Lambeth, like its neighbour Camberwell was a large parish, stretching from the Thames south as far as the great forest of Norwood on the slopes up to what is now Crystal Palace. It covered almost 4,000 acres. In 1086, the three named estate were assessed at the very low figure of 21½ hides, with a total population of 21 villeins (31%), 42 bordars (62%) and five slaves (7%). In addition, the Lambeth church estate had nineteen burgesses in London. Why the proportions of villeins and bordars were reversed from those in Surrey and Brixton Hundred as a whole is a complex problem requiring further research. The Lambeth manors had land for thirteen ploughs, each customarily assumed to be equivalent to one hundred acres of arable. This represents one-third of the parish total. One of the tasks that many historians consider to have been performed by slaves is the operation of demesne ploughs (i.e. those on the land assigned to the manorial lord, which may have been intermixed with those of the tenants or farmed separately). Since it needed a ploughman and a “boy” to manoeuvre the unwieldy eight-ox ploughs of the time, one would expect to find groups of two slaves. There were four demesne ploughs in Lambeth, but only five slaves, a shortfall of one on each manor. Bearing in mind that this was a period of change in the composition of the local population, the shortfall could have been made up by bordars. Equally, the slaves may have been engaged in other work round the lord’s household, for example, as domestic servants, cowherds, dairymaids, or working in the extensive woodland.
At Mortlake, the sixteen slaves were more than sufficient to work the five demesne ploughs and to perform other work for their lord the archbishop. The same is true at Battersea, with eight slaves and three demesne ploughs. On this manor, however, there were no fewer than eight watermills, valued at more than £42 per annum, the most of any in DB. Most were probably located on the river Wandle. The slaves, along with some of the large number of bordars recorded at Battersea and neighbouring Wandsworth, may have worked at milling.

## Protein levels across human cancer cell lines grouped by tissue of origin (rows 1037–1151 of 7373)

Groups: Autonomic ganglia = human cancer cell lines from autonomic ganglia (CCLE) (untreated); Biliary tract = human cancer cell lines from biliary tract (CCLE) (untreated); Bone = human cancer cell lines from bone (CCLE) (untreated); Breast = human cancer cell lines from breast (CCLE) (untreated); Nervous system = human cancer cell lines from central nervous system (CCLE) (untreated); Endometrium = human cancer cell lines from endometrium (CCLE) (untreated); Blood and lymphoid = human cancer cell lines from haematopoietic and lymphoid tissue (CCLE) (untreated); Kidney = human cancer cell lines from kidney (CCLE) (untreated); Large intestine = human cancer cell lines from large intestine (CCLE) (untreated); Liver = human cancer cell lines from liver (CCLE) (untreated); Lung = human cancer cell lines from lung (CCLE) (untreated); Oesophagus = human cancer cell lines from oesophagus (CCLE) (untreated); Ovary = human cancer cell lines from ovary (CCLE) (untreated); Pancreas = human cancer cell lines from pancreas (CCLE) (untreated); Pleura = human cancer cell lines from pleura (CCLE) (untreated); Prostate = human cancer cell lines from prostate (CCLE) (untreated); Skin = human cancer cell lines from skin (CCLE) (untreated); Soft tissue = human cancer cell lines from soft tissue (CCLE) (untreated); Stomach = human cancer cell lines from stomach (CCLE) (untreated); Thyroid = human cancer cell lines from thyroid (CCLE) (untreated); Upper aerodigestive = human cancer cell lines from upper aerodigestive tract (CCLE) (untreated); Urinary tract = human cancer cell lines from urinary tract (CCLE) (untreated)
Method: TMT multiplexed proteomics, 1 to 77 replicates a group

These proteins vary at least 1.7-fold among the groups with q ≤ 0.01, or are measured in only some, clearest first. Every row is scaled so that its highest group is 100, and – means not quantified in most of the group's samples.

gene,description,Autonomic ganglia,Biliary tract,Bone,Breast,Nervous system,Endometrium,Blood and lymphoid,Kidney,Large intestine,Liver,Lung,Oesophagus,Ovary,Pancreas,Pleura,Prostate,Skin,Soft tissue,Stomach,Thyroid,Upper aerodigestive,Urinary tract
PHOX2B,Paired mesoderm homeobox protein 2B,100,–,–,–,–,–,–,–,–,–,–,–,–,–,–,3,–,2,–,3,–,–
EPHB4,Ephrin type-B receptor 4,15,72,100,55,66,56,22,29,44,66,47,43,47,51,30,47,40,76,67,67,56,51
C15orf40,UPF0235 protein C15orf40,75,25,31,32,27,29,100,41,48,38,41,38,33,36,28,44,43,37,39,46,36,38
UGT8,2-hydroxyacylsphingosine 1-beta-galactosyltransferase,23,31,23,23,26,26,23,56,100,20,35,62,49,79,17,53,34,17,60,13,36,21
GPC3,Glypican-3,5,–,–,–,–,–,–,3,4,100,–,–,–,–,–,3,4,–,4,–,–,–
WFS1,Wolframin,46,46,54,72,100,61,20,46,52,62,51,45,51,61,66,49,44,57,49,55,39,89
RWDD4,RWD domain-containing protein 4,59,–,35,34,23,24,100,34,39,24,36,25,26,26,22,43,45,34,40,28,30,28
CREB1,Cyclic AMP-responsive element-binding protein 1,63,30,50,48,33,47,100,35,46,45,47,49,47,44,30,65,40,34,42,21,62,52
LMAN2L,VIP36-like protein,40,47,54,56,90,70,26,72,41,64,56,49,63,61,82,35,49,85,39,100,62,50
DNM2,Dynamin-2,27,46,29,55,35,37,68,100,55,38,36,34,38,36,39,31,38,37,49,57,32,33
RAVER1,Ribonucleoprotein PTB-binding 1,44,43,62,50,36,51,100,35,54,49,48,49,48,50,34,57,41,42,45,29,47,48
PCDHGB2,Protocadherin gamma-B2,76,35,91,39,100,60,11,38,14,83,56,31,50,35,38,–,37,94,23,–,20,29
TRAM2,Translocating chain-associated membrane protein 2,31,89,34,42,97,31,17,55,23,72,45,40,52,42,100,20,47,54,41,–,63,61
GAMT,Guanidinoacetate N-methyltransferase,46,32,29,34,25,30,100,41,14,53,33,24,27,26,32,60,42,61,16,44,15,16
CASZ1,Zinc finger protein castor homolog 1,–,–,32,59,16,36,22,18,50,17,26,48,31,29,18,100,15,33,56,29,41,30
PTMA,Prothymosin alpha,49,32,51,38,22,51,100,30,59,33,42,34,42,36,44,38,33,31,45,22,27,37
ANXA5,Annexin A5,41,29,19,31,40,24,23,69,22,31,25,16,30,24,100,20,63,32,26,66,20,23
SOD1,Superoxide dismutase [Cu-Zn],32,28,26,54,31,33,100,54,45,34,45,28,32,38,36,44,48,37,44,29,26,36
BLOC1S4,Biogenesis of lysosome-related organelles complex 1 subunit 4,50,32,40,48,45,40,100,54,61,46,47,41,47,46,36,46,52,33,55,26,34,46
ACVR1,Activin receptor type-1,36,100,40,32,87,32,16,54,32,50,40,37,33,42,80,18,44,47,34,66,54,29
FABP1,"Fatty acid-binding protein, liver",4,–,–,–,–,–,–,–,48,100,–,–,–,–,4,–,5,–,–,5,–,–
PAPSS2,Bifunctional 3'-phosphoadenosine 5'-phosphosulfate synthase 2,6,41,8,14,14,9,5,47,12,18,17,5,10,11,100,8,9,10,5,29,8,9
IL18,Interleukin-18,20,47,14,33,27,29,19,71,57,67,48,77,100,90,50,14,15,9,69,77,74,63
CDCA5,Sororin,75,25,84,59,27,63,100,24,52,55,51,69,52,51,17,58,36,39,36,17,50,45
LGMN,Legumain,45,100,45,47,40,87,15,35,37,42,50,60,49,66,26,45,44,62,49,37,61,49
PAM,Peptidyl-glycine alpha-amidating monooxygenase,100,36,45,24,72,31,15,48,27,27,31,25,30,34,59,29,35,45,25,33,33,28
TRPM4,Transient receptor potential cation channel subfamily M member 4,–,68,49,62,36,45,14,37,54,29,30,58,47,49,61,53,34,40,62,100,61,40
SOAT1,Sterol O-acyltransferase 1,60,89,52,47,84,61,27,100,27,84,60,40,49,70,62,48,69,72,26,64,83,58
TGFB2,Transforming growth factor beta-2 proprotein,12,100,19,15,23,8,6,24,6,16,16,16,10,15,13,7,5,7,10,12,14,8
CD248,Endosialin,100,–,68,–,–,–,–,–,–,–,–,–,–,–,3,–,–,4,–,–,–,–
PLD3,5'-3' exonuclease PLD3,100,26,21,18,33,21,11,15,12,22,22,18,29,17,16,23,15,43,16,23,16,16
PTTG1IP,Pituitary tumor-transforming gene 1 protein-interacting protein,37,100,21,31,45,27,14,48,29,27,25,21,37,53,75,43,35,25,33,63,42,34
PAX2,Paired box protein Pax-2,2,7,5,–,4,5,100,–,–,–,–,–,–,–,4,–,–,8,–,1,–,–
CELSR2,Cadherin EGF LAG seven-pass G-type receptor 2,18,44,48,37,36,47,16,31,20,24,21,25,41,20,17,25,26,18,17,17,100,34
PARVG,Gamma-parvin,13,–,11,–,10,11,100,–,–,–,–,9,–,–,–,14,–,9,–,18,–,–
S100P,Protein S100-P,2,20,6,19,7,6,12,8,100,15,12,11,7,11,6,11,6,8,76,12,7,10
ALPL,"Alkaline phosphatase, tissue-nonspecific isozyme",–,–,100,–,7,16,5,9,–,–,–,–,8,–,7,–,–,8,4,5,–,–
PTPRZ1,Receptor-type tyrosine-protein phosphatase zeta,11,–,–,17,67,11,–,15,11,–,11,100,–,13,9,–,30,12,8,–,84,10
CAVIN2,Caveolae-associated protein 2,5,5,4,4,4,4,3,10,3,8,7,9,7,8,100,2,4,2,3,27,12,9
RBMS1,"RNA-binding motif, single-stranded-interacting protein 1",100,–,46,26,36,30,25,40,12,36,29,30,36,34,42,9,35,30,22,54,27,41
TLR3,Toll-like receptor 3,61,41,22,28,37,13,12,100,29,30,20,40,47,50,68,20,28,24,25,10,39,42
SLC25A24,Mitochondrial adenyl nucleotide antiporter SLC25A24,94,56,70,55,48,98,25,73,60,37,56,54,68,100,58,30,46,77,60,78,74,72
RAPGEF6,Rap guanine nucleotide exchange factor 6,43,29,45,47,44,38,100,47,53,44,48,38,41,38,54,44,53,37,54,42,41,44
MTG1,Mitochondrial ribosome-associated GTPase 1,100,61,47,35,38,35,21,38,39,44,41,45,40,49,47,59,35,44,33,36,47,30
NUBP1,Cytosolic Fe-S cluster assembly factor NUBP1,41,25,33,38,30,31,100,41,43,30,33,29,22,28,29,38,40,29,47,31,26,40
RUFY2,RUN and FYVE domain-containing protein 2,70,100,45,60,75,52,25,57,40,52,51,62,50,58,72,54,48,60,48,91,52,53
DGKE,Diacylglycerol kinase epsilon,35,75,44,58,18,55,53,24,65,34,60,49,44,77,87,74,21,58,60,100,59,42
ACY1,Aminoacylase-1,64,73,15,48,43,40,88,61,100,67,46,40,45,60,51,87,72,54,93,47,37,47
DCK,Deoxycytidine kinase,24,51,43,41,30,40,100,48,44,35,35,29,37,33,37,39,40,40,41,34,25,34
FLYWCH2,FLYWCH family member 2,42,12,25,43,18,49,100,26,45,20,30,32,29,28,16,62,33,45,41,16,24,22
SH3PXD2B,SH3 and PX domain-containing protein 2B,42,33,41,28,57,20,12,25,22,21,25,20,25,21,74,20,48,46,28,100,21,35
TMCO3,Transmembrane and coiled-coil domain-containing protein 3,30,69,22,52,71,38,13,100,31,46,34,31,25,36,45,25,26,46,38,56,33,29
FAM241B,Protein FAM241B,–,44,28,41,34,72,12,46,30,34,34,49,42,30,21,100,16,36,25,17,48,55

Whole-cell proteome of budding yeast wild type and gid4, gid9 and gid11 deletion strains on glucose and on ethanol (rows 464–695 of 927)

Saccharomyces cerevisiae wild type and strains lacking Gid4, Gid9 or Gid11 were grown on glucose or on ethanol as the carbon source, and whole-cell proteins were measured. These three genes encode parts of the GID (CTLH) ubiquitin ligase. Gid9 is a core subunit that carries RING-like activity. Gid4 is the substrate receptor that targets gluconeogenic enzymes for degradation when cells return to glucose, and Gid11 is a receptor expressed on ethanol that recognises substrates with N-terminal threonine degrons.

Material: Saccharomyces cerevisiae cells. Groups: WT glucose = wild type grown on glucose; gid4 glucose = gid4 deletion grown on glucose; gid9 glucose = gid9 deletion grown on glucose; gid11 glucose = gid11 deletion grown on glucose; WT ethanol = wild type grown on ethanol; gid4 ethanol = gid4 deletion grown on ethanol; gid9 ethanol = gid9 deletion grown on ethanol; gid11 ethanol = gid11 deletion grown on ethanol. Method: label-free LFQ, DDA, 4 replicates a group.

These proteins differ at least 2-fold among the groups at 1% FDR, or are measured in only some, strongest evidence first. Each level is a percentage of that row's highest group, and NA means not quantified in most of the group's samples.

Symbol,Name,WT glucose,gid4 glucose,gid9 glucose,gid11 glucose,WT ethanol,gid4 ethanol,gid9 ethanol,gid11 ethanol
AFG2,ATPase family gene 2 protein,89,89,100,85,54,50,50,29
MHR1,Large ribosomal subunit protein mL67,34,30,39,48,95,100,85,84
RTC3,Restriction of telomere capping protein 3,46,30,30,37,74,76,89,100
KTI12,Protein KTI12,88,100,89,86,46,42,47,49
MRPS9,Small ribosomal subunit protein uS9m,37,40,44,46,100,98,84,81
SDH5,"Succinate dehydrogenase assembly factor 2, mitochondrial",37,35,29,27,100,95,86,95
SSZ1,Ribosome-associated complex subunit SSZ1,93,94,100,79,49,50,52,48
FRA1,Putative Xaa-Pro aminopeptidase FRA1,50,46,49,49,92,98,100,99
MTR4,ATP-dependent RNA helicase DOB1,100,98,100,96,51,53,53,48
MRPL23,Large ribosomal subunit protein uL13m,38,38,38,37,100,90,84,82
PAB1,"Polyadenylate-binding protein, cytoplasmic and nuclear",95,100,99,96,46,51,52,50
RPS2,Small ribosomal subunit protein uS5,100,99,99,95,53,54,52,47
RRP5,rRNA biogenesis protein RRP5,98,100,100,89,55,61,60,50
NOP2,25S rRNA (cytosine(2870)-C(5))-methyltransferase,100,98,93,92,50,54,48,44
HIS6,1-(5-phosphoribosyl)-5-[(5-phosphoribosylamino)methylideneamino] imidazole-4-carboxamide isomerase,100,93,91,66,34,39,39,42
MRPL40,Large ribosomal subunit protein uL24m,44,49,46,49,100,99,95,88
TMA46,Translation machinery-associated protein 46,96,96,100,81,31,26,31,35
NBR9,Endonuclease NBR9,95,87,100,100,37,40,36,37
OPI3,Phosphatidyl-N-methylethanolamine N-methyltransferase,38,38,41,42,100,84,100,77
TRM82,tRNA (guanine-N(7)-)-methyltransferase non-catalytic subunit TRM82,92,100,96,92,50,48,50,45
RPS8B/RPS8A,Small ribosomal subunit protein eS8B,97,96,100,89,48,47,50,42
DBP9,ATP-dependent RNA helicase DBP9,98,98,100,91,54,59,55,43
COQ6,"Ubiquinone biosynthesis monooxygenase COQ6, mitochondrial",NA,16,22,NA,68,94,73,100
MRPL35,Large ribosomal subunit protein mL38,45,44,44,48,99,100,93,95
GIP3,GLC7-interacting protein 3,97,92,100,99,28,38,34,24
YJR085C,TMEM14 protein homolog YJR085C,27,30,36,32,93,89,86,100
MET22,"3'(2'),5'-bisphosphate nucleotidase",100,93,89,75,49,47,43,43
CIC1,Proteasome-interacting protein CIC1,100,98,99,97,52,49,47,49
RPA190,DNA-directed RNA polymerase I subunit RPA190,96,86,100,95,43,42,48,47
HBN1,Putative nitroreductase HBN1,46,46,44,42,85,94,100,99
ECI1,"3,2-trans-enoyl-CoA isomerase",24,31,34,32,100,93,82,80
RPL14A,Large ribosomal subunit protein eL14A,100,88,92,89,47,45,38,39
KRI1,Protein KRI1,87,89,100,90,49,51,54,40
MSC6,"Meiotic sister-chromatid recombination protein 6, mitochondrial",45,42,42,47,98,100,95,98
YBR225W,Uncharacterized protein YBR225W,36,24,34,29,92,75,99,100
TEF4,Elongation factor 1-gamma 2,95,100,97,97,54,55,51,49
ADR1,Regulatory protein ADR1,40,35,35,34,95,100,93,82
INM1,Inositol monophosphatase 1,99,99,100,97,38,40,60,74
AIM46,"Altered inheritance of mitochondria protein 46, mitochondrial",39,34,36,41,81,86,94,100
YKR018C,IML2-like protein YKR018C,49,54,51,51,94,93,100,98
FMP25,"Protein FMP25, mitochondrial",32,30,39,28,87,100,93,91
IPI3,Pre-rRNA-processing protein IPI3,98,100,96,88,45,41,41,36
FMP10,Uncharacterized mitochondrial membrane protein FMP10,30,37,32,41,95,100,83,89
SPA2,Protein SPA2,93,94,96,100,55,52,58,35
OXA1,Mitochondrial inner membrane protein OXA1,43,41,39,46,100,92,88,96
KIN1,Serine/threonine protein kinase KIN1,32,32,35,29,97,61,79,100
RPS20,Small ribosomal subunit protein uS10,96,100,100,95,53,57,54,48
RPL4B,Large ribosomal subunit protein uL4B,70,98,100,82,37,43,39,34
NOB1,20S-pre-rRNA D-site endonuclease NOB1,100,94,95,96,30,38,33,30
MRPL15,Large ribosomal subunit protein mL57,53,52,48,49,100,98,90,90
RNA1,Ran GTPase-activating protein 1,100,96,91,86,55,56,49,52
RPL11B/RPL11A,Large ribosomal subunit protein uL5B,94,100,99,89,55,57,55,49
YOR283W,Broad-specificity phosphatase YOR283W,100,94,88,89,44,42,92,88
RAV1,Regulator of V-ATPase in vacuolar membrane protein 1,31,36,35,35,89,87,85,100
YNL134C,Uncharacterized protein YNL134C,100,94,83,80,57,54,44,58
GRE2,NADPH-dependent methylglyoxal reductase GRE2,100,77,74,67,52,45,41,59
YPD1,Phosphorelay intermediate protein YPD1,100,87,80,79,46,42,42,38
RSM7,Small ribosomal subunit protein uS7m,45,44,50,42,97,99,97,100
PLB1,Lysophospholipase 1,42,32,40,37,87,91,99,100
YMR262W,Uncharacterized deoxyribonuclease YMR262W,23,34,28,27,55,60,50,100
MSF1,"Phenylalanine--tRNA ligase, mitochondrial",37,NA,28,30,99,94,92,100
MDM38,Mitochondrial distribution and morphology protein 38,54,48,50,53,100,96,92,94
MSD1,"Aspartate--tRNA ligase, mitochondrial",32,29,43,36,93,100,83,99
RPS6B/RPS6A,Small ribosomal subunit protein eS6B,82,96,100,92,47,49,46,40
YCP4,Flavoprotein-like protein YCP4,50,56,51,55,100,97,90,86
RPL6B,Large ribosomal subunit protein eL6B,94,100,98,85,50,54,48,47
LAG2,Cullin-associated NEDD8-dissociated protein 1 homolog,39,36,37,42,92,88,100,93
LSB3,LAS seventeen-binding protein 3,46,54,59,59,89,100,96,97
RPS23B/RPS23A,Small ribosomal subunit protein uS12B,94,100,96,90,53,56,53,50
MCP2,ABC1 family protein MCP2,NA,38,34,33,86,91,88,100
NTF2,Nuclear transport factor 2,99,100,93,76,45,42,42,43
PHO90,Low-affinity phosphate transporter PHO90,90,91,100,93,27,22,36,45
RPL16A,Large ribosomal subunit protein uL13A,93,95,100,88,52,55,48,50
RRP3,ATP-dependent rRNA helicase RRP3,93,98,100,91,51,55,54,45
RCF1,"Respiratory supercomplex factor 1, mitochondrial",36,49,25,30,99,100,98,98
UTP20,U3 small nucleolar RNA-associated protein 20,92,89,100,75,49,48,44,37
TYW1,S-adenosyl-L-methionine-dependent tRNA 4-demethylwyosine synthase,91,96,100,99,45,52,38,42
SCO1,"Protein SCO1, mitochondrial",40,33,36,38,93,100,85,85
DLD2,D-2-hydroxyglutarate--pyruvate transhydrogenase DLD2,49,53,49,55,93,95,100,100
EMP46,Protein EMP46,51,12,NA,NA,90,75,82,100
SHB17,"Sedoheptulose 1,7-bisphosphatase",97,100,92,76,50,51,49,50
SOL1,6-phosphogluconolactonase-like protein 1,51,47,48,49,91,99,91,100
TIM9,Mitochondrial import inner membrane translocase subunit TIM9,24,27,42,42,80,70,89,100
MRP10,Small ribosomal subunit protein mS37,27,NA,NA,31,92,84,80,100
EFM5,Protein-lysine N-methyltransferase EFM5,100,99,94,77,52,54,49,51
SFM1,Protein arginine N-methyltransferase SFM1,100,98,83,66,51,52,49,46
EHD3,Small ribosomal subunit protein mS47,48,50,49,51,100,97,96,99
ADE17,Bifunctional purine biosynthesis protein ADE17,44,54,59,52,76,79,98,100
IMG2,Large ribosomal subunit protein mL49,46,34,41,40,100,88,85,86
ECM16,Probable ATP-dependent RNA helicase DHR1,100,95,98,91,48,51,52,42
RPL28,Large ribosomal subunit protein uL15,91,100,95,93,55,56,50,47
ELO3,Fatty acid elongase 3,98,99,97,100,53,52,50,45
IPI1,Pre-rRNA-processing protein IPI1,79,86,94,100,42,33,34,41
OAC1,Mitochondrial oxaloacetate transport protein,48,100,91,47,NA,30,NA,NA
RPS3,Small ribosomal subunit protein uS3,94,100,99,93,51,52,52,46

It is pure chance that we know from DB of the existence of slaves in late eleventh-century Brixton Hundred, including Lambeth. Had the survey been conducted a generation later, they would have been counted in the ranks of bordars, or overlooked as landless labourers. As such they represent some of the last examples of unfree individuals, whose presence had been a notable feature of life in Britain for centuries. It is a pity that the heavily-edited information of Domesday Book means that we can never know their names, or the precise conditions of their lives.
David Pelteret, Slavery in Early Medieval England (Woodbridge, 1995)
Keith Bailey, ‘Slavery in the London Area in 1086’, Transactions London & Middlesex Archaeological Society, No. 57 (2006), pp 69-82.
London & Middlesex Archaeological Society
Domesday Book: A Complete Translation (Penguin, 2002)
Domesday Book Online